Posted: 8 Nov 2017 | 10:13
Are you interested in using machine learning for something big enough to need supercomputing resources?
Have you worked on, or with, one of the Deep Learning frameworks, like TensorFlow or Caffe?
Are you just curious about the state-of-the-art at the crossover between AI and HPC?
Posted: 16 Aug 2017 | 15:59
I recently attended the 2017 Flash Memory Summit, a conference primarily aimed at storage technology and originally based around flash memory, although it has expanded to cover all forms of non-volatile storage technology.
Non-volatile memory is a big deal nowadays. It is memory that stores data even when it has no power (unlike the volatile memory in computers that lose data when power is switched off). Flash memory is a particular form for non-volatile memory, it's been used for a long time, and has had a massive impact on consumer technology, from the storage in your cameras and phones, to SSD hard drives routinely installed in laptop and desktop systems.
Posted: 15 Jun 2017 | 13:41
We are entering the fourth year of the Intel Parallel Computing Centre (IPCC). This collaboration on code porting and optimisation has focussed on improving the performance of scientific applications on Intel hardware, specifically its Xeon and Xeon Phi processors.
Posted: 15 Jun 2017 | 11:59
Posted: 15 Jun 2017 | 11:49
Reaching the exascale has been a focus of the HPC community for several years, and EPCC has been a key player from the beginning.
Posted: 24 May 2017 | 19:30
When we parallelise and optimise computational simulation codes we always have choices to make. Choices about the type of parallel model to use (distributed memory, shared memory, PGAS, single sided, etc), whether the algorithm used needs to be changed, what parallel functionality to use (loop parallelisation, blocking or non-blocking communications, collective or point-to-point messages, etc).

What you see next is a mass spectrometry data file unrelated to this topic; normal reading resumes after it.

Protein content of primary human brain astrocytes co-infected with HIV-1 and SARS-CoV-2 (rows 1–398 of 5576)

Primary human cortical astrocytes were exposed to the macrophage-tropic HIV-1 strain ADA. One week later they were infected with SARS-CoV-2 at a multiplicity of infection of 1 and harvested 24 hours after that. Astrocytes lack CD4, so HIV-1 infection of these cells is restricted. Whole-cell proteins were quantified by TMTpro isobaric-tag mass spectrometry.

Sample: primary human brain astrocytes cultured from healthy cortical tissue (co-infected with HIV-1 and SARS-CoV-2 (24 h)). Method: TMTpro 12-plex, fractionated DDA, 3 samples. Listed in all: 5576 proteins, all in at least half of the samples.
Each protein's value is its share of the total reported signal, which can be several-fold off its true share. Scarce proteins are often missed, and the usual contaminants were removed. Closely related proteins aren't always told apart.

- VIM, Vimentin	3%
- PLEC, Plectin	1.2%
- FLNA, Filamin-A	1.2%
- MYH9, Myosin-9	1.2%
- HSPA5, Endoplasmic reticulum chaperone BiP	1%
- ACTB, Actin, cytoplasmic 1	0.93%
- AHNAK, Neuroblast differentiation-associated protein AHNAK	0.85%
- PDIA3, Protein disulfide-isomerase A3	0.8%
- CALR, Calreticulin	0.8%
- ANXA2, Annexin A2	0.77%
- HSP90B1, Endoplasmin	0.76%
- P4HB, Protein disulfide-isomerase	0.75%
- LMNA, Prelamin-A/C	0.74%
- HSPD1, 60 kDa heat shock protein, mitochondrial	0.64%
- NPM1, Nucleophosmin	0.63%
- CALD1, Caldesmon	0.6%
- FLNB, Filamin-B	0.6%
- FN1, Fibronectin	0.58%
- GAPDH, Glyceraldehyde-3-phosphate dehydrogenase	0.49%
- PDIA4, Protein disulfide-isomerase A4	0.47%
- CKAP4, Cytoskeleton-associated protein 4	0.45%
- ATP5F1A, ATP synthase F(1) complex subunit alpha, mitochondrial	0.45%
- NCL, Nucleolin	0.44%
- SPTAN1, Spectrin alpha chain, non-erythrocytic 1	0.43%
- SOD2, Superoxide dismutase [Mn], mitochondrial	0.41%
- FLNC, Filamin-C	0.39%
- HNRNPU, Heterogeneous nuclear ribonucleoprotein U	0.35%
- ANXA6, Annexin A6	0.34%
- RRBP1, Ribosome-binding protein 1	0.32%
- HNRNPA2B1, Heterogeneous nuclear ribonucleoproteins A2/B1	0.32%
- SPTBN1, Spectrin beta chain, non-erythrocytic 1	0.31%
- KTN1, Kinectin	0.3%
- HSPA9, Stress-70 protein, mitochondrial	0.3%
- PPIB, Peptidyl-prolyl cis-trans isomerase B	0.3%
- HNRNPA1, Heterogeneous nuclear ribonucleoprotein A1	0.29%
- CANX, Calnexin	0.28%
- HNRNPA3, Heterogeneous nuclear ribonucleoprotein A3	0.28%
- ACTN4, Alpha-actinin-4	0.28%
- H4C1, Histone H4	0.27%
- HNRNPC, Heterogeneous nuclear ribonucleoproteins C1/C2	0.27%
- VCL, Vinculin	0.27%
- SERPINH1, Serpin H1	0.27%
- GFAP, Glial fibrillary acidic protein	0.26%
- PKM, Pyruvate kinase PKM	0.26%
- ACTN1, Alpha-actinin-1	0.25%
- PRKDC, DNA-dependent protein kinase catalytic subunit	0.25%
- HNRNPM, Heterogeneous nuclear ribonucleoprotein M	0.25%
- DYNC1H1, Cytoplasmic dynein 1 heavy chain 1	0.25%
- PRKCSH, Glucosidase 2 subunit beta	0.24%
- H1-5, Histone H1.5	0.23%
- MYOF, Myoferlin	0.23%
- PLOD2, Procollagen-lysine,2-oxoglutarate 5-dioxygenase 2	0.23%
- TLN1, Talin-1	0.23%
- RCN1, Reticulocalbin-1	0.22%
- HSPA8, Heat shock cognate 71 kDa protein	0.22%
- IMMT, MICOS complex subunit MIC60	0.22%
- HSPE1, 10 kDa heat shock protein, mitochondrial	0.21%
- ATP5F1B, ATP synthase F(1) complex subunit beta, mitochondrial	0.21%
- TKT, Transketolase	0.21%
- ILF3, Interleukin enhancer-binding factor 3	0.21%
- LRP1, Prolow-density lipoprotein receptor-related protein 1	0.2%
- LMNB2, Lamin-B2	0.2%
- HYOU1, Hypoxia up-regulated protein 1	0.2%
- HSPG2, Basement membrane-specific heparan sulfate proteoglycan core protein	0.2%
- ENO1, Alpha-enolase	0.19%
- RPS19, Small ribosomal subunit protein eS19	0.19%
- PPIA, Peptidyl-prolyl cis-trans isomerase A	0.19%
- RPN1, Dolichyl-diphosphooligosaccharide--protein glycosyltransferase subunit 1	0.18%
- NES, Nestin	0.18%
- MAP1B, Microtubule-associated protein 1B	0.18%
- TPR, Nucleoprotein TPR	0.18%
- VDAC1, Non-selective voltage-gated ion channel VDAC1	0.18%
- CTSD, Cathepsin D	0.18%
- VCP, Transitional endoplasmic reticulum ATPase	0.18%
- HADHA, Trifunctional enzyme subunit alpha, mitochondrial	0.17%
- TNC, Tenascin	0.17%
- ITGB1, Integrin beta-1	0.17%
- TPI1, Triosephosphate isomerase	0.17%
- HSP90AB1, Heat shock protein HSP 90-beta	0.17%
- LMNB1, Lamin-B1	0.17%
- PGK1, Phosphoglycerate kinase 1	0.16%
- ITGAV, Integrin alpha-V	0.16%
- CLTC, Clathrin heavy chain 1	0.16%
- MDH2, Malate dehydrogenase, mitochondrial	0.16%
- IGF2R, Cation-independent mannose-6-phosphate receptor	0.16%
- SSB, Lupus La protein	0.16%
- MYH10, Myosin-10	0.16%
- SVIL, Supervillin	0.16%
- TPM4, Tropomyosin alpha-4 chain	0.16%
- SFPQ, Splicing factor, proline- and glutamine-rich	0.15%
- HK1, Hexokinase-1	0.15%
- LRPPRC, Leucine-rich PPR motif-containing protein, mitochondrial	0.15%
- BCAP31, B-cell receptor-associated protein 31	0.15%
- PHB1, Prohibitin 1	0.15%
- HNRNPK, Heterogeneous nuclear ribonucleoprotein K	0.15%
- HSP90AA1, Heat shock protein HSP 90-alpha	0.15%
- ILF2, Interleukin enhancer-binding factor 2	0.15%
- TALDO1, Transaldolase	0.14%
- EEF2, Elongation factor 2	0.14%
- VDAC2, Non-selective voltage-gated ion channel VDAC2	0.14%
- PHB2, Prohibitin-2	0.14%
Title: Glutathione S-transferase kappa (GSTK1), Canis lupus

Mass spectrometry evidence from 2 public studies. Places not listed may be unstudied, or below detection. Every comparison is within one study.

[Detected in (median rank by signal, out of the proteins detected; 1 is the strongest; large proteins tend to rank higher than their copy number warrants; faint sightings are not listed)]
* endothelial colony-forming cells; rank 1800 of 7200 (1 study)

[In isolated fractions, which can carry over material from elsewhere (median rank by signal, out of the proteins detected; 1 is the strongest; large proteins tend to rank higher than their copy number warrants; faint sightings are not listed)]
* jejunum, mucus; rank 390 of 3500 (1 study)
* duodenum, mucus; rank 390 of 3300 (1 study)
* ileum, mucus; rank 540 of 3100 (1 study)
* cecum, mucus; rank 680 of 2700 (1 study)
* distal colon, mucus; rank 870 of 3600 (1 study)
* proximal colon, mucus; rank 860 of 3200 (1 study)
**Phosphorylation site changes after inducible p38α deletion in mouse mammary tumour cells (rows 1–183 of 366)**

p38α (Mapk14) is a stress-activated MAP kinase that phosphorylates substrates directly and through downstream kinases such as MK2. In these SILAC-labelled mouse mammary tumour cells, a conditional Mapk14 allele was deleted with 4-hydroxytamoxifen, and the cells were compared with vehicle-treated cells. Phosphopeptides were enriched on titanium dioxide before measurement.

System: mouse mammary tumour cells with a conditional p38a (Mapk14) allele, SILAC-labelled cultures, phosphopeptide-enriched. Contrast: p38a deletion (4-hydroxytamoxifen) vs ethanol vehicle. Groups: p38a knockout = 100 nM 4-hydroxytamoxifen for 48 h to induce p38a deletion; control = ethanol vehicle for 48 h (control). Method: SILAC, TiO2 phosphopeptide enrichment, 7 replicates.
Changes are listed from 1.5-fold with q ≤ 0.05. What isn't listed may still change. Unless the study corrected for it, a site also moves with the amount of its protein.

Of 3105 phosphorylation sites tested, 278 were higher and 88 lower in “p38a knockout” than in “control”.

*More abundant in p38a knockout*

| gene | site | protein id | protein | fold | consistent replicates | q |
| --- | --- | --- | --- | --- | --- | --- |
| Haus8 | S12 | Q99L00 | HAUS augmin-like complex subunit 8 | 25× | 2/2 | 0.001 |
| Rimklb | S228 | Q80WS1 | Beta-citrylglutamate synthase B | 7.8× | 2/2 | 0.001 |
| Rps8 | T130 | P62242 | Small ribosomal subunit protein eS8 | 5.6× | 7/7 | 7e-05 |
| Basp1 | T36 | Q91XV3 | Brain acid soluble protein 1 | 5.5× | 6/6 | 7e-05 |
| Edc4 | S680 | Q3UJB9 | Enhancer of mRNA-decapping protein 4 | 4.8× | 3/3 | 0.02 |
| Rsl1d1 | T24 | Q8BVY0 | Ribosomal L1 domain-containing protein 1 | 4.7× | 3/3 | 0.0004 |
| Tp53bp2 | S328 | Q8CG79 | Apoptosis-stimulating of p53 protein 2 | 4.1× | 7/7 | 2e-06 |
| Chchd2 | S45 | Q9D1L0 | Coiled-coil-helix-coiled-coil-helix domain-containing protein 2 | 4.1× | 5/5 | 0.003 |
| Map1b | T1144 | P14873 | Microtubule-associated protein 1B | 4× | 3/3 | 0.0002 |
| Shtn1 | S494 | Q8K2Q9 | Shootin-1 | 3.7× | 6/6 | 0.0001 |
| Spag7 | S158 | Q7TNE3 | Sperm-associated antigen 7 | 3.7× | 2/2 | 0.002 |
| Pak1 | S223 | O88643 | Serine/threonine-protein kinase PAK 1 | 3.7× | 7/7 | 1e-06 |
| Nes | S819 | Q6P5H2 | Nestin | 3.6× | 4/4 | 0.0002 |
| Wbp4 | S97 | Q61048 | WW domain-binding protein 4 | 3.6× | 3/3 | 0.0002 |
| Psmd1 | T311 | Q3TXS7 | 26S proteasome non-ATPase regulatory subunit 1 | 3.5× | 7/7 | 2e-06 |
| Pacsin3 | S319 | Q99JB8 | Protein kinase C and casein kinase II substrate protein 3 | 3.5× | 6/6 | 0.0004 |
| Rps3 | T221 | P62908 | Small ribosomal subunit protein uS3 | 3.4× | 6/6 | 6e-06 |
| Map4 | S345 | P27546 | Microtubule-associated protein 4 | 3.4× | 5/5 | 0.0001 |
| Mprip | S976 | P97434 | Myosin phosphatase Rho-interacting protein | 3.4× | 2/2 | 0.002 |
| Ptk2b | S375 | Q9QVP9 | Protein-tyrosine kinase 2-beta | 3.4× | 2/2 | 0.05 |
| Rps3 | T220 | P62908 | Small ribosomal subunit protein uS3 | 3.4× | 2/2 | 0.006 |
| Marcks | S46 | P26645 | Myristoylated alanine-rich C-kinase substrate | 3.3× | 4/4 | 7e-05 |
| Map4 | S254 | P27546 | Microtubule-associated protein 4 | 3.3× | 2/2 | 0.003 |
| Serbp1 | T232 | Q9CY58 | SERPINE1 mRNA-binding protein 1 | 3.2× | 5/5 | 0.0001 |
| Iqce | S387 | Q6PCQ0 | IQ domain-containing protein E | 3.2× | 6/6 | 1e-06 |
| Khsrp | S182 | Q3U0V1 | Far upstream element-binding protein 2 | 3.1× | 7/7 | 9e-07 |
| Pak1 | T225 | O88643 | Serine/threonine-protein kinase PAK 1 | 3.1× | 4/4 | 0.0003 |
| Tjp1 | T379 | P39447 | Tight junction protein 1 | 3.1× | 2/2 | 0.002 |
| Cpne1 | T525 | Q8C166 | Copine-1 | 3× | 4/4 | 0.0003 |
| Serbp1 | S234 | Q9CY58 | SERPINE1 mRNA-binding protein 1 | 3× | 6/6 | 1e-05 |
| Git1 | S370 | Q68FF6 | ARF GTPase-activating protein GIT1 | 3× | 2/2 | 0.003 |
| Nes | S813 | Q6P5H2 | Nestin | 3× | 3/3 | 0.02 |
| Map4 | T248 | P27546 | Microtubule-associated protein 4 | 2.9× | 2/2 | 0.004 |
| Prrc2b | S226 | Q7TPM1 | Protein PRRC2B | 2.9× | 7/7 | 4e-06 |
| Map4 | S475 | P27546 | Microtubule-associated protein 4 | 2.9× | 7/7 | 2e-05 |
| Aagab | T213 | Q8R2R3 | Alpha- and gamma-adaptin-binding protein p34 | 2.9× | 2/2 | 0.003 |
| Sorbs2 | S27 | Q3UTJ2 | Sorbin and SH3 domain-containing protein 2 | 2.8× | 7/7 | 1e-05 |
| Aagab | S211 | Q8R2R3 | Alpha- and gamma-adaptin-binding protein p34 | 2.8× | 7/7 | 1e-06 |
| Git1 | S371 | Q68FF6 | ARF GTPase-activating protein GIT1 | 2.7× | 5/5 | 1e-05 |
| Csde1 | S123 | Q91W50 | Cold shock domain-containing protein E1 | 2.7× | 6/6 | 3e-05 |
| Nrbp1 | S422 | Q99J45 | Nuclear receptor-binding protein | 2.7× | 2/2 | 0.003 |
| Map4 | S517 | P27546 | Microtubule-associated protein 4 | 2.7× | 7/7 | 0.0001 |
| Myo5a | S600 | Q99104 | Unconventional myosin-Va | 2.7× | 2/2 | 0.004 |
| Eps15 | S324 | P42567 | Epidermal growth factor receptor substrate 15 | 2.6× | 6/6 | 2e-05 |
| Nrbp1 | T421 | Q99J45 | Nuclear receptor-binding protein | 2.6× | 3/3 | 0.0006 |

Posted: 11 May 2017 | 00:06
As part of the ARCHER Knights Landing (KNL) processor testbed, we have produced and collected a set of benchmark reports on the performance of various scientific applications on the system. This has involved the ARCHER CSE team, EPCC's Intel Parallel Computing Center (IPCC) team, and various users of the system all benchmarking and documenting the performance they have experienced.
Posted: 11 Apr 2017 | 17:59
Shall I compare thee...
Performance comparisons are always tricky to get exactly right. They are needed to ensure that we can demonstrate the performance improvements that optimisations, new hardware, new algorithms, etc... have had on an application or benchmark, but there is a lot of latitude in what can be compared, which makes it easy to get a performance comparison wrong and not properly demonstrate whatever it is you're trying to show.
Posted: 4 Apr 2017 | 14:51
Posted: 10 Mar 2017 | 15:39
Measuring performance is a key part of any code optimisation or parallelisation process. Without knowing the baseline performance, and what has been achieved after the work, it's impossible to judge how successful any intervention has been. However, it's something that we, as a community, get wrong all the time, at least when we present our results in papers, presentation, blog posts, etc... I'm not suggesting that people aren't measuring performance correctly, or are deliberately falsifying performance improvements, but the incentives to make your work look as impressive as possible causes people to present results in a way that really isn't justified.